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Public Communication and Information Acquisition

  • Ryan Chahrour

    ()

    (Boston College)

This paper models the tradeoff, perceived by central banks and other public actors, between providing the public with useful information and the risk of overwhelming it with excessive communication. An information authority chooses how many signals to provide regarding an aggregate state and agents respond by choosing how many signals to observe. When agents desire coordination, the number of signals they acquire may decrease in the number released. The optimal quantity of communication is positive, but does not maximize agents' acquisition of information. In contrast to a model without information choice, the authority always prefers to provide more precise signals.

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Paper provided by Boston College Department of Economics in its series Boston College Working Papers in Economics with number 803.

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Date of creation: 24 Jul 2012
Date of revision:
Publication status: published, American Economic Journal: Macroeconomics, 6:3, 73-101, 2014
Handle: RePEc:boc:bocoec:803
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  1. Judd, Kenneth L., 1985. "The law of large numbers with a continuum of IID random variables," Journal of Economic Theory, Elsevier, vol. 35(1), pages 19-25, February.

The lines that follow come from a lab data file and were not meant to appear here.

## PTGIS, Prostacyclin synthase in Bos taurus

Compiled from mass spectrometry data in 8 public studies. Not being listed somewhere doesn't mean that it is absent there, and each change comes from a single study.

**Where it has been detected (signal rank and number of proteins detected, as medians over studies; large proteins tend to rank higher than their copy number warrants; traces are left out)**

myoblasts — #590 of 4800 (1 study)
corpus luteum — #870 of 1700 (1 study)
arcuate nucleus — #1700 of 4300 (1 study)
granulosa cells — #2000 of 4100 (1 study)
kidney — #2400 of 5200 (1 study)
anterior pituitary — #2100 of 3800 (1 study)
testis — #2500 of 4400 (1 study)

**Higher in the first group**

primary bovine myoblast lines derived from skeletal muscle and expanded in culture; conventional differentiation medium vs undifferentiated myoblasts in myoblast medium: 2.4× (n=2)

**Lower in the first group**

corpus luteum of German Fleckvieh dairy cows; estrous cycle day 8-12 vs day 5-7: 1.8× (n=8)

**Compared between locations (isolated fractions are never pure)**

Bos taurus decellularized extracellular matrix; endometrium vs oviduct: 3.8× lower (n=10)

2. Clemens Kool & Menno Middeldorp & Stephanie Rosenkranz, 2011. "Central Bank Transparency and the Crowding Out of Private Information in Financial Markets," Journal of Money, Credit and Banking, Blackwell Publishing, vol. 43(4), pages 765-774, 06.
  3. Manuel Amador & Pierre Olivier Weill, 2008. "Learning from Prices: Public Communication and Welfare," 2008 Meeting Papers 390, Society for Economic Dynamics.
  4. David P. Myatt & Chris Wallace, 2012. "Endogenous Information Acquisition in Coordination Games," Review of Economic Studies, Oxford University Press, vol. 79(1), pages 340-374.
  5. Jacob Wong, 2008. "Information acquisition, dissemination, and transparency of monetary policy," Canadian Journal of Economics, Canadian Economics Association, vol. 41(1), pages 46-79, February.
  6. Harald Uhlig, 2010. "A Law of Large Numbers for Large Economies," Levine's Working Paper Archive 2070, David K. Levine.
  7. Mauro Roca, 2010. "Transparency and Monetary Policy with Imperfect Common Knowledge," IMF Working Papers 10/91, International Monetary Fund.
  8. Venky Venkateswaran & Luis Llosa, 2012. "Efficiency With Endogenous Information Choice," 2012 Meeting Papers 660, Society for Economic Dynamics.
  9. McCall, John J., 1991. "Exchangeability and its economic applications," Journal of Economic Dynamics and Control, Elsevier, vol. 15(3), pages 549-568, July.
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